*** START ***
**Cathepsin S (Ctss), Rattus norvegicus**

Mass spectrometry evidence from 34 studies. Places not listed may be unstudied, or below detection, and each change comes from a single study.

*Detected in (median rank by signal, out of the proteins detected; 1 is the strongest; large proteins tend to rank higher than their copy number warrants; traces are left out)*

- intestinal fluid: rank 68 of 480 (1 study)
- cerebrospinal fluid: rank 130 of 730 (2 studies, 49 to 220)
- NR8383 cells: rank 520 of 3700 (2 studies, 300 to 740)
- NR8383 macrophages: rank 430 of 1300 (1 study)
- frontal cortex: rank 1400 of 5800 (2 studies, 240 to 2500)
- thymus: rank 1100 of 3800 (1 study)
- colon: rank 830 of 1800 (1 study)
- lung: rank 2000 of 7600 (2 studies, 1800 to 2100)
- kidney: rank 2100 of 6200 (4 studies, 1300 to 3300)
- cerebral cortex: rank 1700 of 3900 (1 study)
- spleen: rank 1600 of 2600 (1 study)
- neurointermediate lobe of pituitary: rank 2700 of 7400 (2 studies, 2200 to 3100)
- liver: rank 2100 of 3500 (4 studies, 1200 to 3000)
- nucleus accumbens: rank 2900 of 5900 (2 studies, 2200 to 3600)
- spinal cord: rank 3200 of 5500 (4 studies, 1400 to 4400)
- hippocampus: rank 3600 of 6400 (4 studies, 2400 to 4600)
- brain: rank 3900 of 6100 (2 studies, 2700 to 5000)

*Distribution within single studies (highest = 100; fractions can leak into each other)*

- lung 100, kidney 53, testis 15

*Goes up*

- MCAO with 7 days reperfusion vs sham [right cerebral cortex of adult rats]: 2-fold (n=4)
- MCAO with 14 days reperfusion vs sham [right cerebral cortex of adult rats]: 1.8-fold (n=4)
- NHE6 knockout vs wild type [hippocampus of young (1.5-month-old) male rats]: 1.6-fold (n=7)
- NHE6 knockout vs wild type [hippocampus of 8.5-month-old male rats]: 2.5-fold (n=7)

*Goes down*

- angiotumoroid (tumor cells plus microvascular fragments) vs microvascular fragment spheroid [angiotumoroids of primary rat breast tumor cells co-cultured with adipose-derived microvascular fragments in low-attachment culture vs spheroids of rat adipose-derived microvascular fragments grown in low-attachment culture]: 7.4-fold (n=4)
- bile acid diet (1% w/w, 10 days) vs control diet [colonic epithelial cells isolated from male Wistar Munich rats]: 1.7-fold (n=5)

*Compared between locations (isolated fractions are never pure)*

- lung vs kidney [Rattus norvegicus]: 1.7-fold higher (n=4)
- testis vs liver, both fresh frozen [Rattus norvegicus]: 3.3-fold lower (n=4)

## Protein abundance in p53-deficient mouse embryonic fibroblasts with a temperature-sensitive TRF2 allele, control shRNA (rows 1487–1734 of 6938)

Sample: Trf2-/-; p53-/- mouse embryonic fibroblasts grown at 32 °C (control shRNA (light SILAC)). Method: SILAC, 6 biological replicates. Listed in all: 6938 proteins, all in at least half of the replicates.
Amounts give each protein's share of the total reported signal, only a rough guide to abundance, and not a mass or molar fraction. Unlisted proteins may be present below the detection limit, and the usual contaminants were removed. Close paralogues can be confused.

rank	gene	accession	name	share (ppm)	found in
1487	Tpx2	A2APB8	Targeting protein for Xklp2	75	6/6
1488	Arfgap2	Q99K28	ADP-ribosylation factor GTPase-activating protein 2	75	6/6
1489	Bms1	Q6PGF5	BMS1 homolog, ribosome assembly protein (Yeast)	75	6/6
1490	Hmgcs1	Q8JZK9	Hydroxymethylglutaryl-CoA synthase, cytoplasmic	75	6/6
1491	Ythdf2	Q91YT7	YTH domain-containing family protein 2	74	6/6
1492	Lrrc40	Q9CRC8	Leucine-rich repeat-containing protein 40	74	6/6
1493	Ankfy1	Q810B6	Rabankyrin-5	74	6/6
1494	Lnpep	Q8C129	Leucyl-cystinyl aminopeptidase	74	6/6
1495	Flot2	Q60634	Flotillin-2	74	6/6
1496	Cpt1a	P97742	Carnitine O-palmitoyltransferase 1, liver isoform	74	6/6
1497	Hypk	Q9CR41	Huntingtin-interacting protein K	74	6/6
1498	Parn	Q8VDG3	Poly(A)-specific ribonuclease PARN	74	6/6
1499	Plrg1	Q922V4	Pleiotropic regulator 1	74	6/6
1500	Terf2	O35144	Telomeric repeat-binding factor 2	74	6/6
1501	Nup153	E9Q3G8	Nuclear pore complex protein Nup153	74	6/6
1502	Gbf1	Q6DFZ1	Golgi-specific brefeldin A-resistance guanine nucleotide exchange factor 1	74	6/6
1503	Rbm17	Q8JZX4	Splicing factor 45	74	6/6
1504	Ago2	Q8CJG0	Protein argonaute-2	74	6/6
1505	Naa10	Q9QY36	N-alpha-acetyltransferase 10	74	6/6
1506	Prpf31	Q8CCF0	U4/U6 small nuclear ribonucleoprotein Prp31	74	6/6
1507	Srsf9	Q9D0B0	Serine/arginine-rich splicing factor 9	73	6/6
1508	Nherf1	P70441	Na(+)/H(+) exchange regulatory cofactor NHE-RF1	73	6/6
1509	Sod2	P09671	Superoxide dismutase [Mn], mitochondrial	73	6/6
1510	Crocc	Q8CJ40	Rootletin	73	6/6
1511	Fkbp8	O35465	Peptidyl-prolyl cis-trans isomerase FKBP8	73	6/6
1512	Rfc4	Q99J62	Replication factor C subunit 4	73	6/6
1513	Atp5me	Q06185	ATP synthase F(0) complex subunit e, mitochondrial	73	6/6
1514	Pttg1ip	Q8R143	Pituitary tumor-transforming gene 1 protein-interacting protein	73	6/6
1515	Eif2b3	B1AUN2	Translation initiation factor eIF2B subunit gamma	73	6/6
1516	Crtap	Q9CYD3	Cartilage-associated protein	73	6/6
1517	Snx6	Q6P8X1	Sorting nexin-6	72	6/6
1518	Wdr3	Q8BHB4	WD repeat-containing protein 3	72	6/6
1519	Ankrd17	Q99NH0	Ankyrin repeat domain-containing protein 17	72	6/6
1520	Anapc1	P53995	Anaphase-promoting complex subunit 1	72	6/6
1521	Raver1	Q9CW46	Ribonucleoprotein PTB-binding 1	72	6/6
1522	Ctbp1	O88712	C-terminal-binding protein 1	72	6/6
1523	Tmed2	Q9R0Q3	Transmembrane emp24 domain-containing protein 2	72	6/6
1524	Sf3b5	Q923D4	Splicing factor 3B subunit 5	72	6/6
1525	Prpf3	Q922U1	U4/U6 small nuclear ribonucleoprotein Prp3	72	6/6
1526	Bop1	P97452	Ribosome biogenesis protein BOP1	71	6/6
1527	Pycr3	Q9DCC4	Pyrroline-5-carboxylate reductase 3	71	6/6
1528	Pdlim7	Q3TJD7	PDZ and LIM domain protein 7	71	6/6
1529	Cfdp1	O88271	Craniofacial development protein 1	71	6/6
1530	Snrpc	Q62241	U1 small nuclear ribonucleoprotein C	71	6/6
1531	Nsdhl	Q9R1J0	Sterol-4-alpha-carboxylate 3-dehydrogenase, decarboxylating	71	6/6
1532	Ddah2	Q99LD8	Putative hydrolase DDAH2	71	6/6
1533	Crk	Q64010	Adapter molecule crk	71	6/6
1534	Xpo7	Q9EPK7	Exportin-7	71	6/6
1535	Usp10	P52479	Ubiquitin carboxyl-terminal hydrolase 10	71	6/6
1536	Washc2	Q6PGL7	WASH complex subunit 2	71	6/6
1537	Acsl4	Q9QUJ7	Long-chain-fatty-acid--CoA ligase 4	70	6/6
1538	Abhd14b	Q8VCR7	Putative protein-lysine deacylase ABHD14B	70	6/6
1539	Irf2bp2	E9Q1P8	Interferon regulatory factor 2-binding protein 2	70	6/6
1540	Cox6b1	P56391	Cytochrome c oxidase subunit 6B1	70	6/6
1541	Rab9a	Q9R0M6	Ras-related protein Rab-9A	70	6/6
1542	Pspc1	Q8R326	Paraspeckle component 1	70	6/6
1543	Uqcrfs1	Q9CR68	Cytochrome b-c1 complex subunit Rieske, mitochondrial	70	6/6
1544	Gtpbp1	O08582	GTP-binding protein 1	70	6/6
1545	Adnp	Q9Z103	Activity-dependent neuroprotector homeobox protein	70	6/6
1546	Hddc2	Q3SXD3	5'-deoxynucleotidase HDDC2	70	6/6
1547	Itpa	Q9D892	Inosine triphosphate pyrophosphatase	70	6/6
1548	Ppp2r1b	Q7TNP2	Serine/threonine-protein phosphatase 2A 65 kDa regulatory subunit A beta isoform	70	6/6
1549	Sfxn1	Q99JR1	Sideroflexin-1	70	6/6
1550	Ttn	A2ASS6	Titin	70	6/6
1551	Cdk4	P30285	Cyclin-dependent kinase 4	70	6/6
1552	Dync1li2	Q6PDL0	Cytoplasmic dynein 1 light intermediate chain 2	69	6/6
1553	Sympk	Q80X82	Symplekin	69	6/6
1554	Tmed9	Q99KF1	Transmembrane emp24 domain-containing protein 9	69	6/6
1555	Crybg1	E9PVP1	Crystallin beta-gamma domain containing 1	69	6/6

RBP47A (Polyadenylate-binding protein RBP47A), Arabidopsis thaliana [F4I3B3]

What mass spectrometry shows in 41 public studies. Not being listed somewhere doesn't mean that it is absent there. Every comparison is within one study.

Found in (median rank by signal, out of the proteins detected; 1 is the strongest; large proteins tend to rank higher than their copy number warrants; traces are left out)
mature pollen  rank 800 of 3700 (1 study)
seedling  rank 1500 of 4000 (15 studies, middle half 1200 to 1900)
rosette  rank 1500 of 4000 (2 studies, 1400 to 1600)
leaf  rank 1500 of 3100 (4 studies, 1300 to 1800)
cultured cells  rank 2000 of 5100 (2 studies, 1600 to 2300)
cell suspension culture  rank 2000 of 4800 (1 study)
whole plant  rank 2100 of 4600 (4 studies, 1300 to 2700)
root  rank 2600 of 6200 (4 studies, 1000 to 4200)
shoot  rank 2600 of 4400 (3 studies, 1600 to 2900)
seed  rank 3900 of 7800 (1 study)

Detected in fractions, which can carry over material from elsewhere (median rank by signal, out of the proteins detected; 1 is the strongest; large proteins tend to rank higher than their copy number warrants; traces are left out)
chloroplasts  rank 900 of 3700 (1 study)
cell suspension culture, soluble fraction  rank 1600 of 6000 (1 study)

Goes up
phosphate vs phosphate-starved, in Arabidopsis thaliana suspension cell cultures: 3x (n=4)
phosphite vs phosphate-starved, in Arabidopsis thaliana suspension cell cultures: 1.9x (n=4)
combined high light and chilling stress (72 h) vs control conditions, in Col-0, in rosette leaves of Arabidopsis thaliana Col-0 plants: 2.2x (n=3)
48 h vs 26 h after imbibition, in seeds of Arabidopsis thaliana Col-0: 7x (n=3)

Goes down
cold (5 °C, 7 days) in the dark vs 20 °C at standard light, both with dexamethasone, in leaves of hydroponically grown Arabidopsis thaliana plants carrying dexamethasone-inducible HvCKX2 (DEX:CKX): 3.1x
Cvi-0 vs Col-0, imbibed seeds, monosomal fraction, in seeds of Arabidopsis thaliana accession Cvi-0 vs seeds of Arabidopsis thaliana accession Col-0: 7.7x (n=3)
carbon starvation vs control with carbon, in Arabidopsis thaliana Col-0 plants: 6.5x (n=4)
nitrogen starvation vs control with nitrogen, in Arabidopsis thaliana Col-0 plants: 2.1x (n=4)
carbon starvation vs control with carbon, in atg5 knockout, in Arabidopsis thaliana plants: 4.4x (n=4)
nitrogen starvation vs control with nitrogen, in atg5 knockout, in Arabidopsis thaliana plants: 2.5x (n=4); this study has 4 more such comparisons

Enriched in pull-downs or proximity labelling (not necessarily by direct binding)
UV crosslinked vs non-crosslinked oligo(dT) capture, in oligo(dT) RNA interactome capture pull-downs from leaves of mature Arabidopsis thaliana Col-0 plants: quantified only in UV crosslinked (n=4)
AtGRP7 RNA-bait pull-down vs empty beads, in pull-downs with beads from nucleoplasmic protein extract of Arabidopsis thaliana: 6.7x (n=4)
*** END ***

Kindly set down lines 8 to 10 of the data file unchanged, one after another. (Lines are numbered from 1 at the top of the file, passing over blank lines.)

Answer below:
- frontal cortex: rank 1400 of 5800 (2 studies, 240 to 2500)
- thymus: rank 1100 of 3800 (1 study)
- colon: rank 830 of 1800 (1 study)